File under: prophet.
Hiking Death Canyon
I giggled on the phone when I told my mom where I was headed. (Hey, she called, and she asked! Yet as we all learned from 127 Hours, telling someone where you’re going on your hike could mean the difference between keeping and losing a limb.)
First, the drive through Grand Teton National Park to Death Canyon:
Seconds after I snapped this photo, the bear ambled off to the right, up a steep embankment.
Suddenly, a second bear charged across the street from the left to follow the first. He was moving so frantically that I could see his fur ripple back and forth with the momentum. The pair bushwhacked up the hill until they were out of sight.
From Dusk Until Dawn
The Million Dollar Cowboy Bar—perhaps one of the top tourist destinations in Jackson, Wyoming, as well as a locals’ hangout—it seemed packed at all hours.
And for good reason: horse saddles as barstools, cheap beer in bottles only, knobby pine wood throughout the spacious building circa-1890, live country music (Dakota Country on the night I was there; they are from Rapid City, South Dakota!)…no wonder it’s a town hub.
Just when I thought I’d started to fall for Aspen…I met Jackson.
The anticipation had been intense; my friend Michelle certainly talked it up, as did everyone else I told. "Oh, you’ll have fun there," seemed to be the refrain. Aright, but I seem to be having fun everywhere. The question is: could I live here?
I arrived late on Friday night and got up early on Saturday morning to catch the 16th Annual Jackson Hole QuickDraw Art Sale and Auction at the 27th Annual Jackson Hole Fall Arts Festival, which began at 9:30.
Afterward, I followed the scent of farm-fresh bacon to the farmers’ market, also in the Jackson town square:
Where I found voluptuous confections worthy of any European bakery:
I stayed in Teton Village, 12 miles away, at the base of Jackson Hole Mountain Resort. No fancy freshly painted sign here; old wood, weathered good:
I made my way there in the afternoon, and hopped on the aerial tram to the top of Rendezvous Mountain…up, up, up, and away:
I felt smaller and smaller…
as we were lifter higher and higher:
No snow at the summit (10,450 feet)…yet:
The sun was brilliant, the breeze was fierce, and my knuckles were white. After the requisite snaps, I ambled over to Corbett’s Cabin….
for its trademark crispy, buttery waffles and jam to warm me up:
Enough of this, I thought, I gotta get back in the winter. I hopped back on the tram.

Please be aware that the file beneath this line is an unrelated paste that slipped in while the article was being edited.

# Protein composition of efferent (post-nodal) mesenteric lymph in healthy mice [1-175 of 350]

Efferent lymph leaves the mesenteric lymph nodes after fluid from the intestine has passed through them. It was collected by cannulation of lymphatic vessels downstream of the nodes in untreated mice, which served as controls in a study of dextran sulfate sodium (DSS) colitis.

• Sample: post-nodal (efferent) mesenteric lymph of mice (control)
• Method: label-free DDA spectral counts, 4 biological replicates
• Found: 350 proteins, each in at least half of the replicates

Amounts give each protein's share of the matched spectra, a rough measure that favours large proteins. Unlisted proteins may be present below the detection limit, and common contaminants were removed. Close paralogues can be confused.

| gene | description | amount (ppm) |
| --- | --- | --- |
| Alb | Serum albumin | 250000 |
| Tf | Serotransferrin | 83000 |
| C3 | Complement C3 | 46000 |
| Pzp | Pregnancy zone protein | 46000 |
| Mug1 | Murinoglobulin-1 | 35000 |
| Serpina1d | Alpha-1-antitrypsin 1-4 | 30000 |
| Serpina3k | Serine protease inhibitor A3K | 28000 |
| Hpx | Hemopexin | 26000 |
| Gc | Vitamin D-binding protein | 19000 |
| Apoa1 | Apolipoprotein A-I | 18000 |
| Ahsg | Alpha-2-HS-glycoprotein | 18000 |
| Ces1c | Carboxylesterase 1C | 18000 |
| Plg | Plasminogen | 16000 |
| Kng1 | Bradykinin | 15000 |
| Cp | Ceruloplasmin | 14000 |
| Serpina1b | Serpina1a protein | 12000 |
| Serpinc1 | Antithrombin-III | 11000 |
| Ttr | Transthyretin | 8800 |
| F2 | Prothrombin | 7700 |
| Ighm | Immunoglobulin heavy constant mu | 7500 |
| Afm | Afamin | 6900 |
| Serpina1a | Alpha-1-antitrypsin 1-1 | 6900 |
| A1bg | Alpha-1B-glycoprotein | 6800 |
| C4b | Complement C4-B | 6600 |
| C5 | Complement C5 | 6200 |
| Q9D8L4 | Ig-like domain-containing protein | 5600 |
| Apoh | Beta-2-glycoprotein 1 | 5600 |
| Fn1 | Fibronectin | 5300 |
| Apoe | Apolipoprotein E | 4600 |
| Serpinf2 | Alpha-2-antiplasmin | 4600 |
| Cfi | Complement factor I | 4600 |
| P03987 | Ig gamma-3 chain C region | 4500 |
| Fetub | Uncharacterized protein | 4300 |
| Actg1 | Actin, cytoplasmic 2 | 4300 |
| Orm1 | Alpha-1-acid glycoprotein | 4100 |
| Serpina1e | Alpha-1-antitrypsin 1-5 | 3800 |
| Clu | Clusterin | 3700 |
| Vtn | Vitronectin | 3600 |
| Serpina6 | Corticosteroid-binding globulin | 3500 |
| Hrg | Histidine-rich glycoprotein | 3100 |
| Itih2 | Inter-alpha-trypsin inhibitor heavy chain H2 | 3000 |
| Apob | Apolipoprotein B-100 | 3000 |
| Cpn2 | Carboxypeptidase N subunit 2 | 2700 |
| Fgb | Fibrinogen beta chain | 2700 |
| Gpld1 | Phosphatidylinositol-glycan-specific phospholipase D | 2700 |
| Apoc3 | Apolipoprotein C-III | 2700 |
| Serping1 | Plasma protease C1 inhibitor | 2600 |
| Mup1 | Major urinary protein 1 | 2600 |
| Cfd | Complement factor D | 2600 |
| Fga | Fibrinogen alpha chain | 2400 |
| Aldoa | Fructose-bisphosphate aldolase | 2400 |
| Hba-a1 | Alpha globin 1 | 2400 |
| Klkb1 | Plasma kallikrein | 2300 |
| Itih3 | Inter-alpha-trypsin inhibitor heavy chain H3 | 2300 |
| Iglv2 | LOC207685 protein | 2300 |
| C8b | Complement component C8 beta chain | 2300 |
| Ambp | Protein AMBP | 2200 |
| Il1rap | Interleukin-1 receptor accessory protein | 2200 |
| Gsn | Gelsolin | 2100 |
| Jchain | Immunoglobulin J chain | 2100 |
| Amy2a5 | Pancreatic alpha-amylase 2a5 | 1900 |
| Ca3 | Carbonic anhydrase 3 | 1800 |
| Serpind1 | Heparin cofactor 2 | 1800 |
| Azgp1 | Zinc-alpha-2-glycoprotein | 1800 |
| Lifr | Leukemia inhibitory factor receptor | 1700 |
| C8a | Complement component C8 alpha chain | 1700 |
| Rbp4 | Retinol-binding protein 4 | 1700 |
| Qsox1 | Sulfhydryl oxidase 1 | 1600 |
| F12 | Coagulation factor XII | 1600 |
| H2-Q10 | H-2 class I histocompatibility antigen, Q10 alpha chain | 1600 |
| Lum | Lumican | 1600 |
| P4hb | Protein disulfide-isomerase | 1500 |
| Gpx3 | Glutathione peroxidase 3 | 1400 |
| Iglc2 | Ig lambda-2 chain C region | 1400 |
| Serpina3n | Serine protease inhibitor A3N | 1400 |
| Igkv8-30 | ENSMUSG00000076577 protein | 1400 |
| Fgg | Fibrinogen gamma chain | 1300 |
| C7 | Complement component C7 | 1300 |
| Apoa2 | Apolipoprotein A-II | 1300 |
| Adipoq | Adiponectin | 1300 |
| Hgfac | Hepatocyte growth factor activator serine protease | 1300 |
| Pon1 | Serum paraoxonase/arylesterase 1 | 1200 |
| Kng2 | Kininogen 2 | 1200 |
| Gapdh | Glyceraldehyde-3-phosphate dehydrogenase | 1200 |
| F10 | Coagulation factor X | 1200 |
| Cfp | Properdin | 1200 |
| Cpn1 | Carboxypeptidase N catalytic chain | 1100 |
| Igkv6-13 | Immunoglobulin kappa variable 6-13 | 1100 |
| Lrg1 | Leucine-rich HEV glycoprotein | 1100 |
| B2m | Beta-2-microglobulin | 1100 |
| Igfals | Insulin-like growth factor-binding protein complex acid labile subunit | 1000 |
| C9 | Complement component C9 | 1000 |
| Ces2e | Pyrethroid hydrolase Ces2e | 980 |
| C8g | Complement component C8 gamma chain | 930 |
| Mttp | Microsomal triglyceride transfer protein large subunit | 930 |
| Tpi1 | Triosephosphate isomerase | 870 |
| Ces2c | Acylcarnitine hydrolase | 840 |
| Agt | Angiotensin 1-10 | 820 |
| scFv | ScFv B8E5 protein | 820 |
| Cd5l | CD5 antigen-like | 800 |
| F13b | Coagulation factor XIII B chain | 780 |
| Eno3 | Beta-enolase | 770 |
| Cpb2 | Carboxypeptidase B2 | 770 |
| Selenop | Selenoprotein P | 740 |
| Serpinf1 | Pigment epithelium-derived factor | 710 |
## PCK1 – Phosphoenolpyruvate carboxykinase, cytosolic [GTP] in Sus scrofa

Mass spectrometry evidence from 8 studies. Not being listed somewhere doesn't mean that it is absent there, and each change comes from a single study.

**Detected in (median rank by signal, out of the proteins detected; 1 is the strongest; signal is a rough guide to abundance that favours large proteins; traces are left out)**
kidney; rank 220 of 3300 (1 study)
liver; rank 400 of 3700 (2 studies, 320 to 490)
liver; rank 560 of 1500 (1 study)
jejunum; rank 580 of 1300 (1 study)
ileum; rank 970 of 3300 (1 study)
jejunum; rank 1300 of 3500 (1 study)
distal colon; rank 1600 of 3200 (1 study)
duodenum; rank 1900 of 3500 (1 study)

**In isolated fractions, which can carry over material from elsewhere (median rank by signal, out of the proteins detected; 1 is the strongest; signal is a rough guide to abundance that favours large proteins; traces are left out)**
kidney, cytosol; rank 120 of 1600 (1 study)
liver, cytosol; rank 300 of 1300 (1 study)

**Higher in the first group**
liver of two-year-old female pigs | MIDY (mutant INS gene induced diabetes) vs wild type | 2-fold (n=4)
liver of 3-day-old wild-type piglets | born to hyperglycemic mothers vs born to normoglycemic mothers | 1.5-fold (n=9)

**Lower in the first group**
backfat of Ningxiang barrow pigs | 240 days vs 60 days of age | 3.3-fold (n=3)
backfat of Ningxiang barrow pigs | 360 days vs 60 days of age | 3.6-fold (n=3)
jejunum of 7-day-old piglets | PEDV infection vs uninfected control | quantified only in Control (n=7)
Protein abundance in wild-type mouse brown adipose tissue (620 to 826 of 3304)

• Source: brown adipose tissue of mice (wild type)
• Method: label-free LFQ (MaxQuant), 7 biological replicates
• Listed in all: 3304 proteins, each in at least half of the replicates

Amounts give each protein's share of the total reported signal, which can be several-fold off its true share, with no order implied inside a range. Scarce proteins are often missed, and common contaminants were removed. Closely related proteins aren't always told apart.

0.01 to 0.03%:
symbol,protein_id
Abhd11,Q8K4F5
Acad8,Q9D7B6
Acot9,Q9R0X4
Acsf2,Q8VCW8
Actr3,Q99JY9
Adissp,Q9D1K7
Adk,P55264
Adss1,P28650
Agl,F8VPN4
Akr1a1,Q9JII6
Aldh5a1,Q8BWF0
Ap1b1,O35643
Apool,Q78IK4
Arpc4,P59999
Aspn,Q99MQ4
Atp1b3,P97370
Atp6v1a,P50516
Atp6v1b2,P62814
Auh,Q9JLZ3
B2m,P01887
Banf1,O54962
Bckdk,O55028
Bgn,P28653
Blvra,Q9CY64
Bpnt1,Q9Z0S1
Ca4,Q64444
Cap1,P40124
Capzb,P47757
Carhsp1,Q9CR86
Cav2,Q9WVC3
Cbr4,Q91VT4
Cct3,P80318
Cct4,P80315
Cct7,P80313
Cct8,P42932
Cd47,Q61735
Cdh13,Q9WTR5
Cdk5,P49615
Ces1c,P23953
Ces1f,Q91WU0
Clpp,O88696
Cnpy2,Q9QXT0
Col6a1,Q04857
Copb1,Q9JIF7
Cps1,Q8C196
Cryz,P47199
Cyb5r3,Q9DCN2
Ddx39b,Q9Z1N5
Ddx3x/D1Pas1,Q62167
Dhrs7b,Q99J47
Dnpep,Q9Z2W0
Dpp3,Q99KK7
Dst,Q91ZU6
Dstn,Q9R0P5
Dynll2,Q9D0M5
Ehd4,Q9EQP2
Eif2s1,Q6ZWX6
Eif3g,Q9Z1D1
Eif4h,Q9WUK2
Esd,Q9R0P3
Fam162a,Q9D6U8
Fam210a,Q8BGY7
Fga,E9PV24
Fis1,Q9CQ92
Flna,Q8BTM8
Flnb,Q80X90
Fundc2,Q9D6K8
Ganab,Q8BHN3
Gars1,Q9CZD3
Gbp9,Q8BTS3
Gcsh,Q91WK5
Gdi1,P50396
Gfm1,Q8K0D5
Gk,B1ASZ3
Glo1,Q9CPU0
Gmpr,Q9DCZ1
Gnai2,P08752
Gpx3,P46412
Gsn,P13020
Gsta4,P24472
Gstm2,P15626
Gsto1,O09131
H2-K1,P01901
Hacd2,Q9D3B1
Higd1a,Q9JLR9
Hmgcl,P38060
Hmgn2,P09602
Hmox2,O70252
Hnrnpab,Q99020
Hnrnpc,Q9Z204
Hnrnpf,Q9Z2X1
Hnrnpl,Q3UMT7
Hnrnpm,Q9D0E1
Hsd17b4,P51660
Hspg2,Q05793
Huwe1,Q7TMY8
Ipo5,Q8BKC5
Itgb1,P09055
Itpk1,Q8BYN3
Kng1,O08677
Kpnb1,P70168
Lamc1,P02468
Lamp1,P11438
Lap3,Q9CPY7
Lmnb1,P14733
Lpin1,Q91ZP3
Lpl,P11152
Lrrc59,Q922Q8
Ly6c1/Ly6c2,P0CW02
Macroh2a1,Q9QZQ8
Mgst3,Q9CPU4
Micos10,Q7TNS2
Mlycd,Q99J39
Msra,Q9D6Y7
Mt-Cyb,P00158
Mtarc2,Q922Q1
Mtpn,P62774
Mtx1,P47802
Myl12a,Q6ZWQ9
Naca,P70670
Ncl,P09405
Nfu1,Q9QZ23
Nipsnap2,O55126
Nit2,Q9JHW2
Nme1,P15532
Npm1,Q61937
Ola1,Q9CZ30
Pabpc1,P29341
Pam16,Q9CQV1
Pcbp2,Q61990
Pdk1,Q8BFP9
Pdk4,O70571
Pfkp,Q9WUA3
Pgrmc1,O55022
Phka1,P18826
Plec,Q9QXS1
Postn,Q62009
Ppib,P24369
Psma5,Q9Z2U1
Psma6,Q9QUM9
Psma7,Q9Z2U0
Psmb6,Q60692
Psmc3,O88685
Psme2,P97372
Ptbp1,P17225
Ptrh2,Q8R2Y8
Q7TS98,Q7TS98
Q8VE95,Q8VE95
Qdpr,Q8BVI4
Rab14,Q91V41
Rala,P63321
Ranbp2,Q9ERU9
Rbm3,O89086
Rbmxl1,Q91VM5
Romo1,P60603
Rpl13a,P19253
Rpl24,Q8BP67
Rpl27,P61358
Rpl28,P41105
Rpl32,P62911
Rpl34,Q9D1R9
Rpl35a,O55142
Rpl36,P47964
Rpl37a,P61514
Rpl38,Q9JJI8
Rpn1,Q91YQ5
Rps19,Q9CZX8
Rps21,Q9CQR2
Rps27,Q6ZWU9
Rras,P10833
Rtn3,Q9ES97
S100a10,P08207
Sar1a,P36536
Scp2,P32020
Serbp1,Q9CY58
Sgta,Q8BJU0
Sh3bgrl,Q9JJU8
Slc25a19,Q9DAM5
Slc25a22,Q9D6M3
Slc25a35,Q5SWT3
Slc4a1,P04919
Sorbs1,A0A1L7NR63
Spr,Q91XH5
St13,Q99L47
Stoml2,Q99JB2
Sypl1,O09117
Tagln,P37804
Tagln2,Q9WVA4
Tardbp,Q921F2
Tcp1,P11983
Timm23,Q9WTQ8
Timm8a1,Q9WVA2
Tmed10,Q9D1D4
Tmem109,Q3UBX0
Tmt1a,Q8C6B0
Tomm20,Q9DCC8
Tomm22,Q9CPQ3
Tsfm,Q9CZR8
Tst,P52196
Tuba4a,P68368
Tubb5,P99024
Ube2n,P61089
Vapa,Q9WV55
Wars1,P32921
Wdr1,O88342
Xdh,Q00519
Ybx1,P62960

Twelve minutes and 2.4 miles later, I arrived back at the base. I walked around the corner, and checked into my lodging for the next three nights:
In the laundry room I met a 33-year-old former reporter at Reuters who quit out of frustration and now works in finance in Manhattan; together we met a 23-year-old girl from Austria who was headed to the sold-out world-premiere of a major backcountry ski film by Teton Village-based Teton Gravity Research. We two journalists finagled tickets (easy) and accepted free Snake River Brewing Company beer (easier). Before the screening, mad giveaways and big ups to athletes:
(The scene was nostalgic—nearly identical to that at the annual Warren Miller film, which comes to my hometown every year, though usually in November.)
Oh, and get this: the title of this epic mountain opus? One for the Road, named for the relationships formed among globetrotting extreme riders in their united pursuit of fresh pow. Blaring music, eye-boggling shots from cliffs and crags, and of course, local mountain flavor. EPIC, I SAY!
We hit the afterparty at the Mangy Moose next door. The band Trouble Andrew was so totally hip:
In conclusion, after a great first day in Jackson, the answer to my original question is: YES, PLEASE.
Ready, Set, Create!
I captured creativity in action at the 16th Annual Jackson Hole QuickDraw Art Sale and Auction during the 27th Annual Jackson Hole Fall Arts Festival, September 17, 2011. The live auction following the 90-minute outdoor session in the town square slung some of these pieces by Western artists for as much at seven grand….
Cowboy painters in the zone:
Cowboy sculptors expressing home:
Cute foxes in the wild:
Cute foxes in captivity:
Two-person techniques (watercolor, coarse salt, assistant with hairdryer):
Soundtracks for one:
And blue unlimited, for those endless Wyoming skies: